Valve/pipe tags are something that every facility with industrial faucets and valves needs, especially to abide by the standards that non-profit organizations, like ANSI, have created to ensure employees are kept safe. These tags come in several different materials and sizes to ensure that the valve is being marked with material that will last a long time.
Without valve tags employees wouldn’t know about:
- The contents of the pipe
- Hazards associated with the substance inside
- The appropriate response to a spill
- The appropriate response to exposure to the contents
- When the valve should be used
With corresponding valve tag code charts located in each facility, everyone is able to reference each code for the information listed above. There is nothing wrong with having too much information, as you might need a comprehensive understanding of a valve tag to prevent a potentially catastrophic accident that can threaten people as well as the facility itself.
In these Q&A posts, learn the answers to the most commonly asked questions when regarding valve tags. From learning what kind of tag to use, where to place it, and how it improves workplace safety, you can find the answers here!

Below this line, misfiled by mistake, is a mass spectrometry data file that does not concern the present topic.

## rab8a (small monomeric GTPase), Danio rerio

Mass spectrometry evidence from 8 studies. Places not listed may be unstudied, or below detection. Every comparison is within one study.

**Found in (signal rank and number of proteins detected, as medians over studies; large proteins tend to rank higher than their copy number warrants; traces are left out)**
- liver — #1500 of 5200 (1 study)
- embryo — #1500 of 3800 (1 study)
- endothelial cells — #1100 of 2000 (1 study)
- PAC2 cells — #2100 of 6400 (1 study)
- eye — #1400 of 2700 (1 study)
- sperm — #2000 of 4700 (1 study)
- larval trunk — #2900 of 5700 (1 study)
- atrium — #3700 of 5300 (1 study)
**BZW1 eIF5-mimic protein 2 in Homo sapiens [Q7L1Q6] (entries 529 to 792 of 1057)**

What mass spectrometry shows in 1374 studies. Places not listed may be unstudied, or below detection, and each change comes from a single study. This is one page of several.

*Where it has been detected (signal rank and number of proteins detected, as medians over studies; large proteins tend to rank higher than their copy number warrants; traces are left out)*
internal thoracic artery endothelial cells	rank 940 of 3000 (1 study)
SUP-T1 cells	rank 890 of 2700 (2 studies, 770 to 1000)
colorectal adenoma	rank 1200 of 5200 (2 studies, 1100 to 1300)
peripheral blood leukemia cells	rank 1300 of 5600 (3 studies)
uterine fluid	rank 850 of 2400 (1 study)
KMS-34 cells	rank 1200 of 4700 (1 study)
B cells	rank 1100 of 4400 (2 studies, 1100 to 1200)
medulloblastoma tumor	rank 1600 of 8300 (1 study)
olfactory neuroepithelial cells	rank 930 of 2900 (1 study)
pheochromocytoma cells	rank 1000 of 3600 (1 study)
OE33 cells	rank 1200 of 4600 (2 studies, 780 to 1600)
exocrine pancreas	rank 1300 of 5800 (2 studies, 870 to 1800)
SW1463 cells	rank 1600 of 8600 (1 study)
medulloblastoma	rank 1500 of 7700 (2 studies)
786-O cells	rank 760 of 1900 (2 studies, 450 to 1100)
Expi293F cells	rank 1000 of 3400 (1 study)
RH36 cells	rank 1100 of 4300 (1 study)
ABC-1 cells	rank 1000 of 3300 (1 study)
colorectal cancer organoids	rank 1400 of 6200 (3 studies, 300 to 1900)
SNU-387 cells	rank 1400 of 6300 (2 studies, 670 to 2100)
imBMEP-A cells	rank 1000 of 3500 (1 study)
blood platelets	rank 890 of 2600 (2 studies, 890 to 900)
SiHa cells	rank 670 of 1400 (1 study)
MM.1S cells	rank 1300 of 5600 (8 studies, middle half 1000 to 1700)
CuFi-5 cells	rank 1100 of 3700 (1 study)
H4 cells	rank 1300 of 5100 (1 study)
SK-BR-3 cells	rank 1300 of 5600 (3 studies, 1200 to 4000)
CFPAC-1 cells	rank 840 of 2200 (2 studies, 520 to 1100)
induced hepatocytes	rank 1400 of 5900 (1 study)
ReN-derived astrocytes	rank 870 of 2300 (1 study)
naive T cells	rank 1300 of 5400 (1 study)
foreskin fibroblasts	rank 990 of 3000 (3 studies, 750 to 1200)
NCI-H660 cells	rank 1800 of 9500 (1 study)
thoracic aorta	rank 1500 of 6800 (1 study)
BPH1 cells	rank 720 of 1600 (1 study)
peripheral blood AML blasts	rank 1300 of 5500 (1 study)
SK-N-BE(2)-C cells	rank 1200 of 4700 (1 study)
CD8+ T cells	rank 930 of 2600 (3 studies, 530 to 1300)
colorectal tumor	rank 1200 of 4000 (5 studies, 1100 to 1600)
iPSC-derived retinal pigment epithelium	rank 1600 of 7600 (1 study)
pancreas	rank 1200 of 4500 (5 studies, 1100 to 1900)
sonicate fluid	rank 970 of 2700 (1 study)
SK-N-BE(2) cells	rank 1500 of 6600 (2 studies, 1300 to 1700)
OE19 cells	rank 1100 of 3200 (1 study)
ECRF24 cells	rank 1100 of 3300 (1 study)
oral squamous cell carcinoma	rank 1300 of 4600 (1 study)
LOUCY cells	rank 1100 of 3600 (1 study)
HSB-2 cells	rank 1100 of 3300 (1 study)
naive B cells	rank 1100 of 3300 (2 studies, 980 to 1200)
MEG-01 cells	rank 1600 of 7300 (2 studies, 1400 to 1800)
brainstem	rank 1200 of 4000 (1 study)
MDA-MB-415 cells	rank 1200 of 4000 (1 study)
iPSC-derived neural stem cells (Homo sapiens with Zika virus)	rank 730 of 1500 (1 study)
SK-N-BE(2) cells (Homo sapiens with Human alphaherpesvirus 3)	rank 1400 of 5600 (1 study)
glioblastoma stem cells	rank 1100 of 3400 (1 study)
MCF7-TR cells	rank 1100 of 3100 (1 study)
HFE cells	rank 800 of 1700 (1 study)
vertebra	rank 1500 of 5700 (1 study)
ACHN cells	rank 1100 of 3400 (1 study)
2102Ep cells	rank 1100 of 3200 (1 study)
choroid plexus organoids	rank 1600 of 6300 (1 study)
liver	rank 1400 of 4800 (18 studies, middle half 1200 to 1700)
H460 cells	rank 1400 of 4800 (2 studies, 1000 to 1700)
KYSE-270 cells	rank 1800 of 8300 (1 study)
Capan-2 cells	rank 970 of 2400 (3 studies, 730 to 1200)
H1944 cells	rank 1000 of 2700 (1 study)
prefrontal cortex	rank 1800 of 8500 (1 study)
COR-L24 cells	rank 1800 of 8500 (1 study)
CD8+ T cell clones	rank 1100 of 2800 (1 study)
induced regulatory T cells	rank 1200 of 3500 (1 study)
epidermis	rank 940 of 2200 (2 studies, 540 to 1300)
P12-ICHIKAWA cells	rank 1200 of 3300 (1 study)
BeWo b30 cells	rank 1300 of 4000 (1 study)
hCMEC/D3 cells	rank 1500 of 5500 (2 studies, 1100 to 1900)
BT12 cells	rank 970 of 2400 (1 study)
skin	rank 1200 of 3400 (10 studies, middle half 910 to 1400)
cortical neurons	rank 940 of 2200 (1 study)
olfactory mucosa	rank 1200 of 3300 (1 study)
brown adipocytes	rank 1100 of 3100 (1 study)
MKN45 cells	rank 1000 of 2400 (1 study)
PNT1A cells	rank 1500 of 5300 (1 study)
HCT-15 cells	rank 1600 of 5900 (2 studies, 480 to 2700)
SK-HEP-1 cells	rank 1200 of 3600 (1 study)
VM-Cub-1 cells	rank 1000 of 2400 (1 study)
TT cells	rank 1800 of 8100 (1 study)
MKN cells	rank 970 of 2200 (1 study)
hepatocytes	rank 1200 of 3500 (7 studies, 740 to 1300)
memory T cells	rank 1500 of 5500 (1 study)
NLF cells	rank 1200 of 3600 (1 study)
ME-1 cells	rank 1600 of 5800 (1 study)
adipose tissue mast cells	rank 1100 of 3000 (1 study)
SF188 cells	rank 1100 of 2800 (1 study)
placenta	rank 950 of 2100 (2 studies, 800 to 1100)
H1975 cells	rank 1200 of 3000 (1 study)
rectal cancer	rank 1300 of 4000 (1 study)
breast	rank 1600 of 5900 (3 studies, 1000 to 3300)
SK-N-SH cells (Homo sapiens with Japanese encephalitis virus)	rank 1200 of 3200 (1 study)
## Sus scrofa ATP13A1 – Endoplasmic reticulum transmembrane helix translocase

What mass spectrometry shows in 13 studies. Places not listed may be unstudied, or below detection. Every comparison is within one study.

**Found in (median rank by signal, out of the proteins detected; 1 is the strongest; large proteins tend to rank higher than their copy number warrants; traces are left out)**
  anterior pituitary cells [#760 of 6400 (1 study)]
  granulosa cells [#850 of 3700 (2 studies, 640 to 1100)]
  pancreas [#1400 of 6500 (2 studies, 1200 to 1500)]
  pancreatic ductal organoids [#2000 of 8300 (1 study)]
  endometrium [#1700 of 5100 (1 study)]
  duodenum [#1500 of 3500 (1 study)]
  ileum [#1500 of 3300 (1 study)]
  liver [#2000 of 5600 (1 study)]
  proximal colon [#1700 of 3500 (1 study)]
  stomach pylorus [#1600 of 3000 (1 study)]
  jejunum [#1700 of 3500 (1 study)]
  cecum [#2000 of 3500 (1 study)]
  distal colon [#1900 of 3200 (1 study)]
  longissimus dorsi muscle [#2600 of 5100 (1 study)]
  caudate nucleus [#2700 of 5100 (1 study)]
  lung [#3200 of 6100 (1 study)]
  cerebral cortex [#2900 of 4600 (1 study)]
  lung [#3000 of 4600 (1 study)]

Valve Tag Questions and Answers
- Are valve tags the same as pipe labeling?
- Do valve tags have words, numbers, or pictures on them?
- How do I start implementing valve tags?
- How do valve tags improve workplace safety?
- How do valve tags work with a LOTO system?
- How many valves should I tag?
- What are chemical valve tags?
- What are plumbing valve tags?
- What are temperature based valve tags?
- What are the standards and regulations of valve tags?
- What are the valve color codes?
- What are valve tags made out of?
- What are valve tags?
- What information is on a valve tag?
- What is a valve tag chart?
- When are valve tags used?
- When should I use a pipe tag?
- Where should valve tags be placed?
- Who develops and enforces valve tag regulations?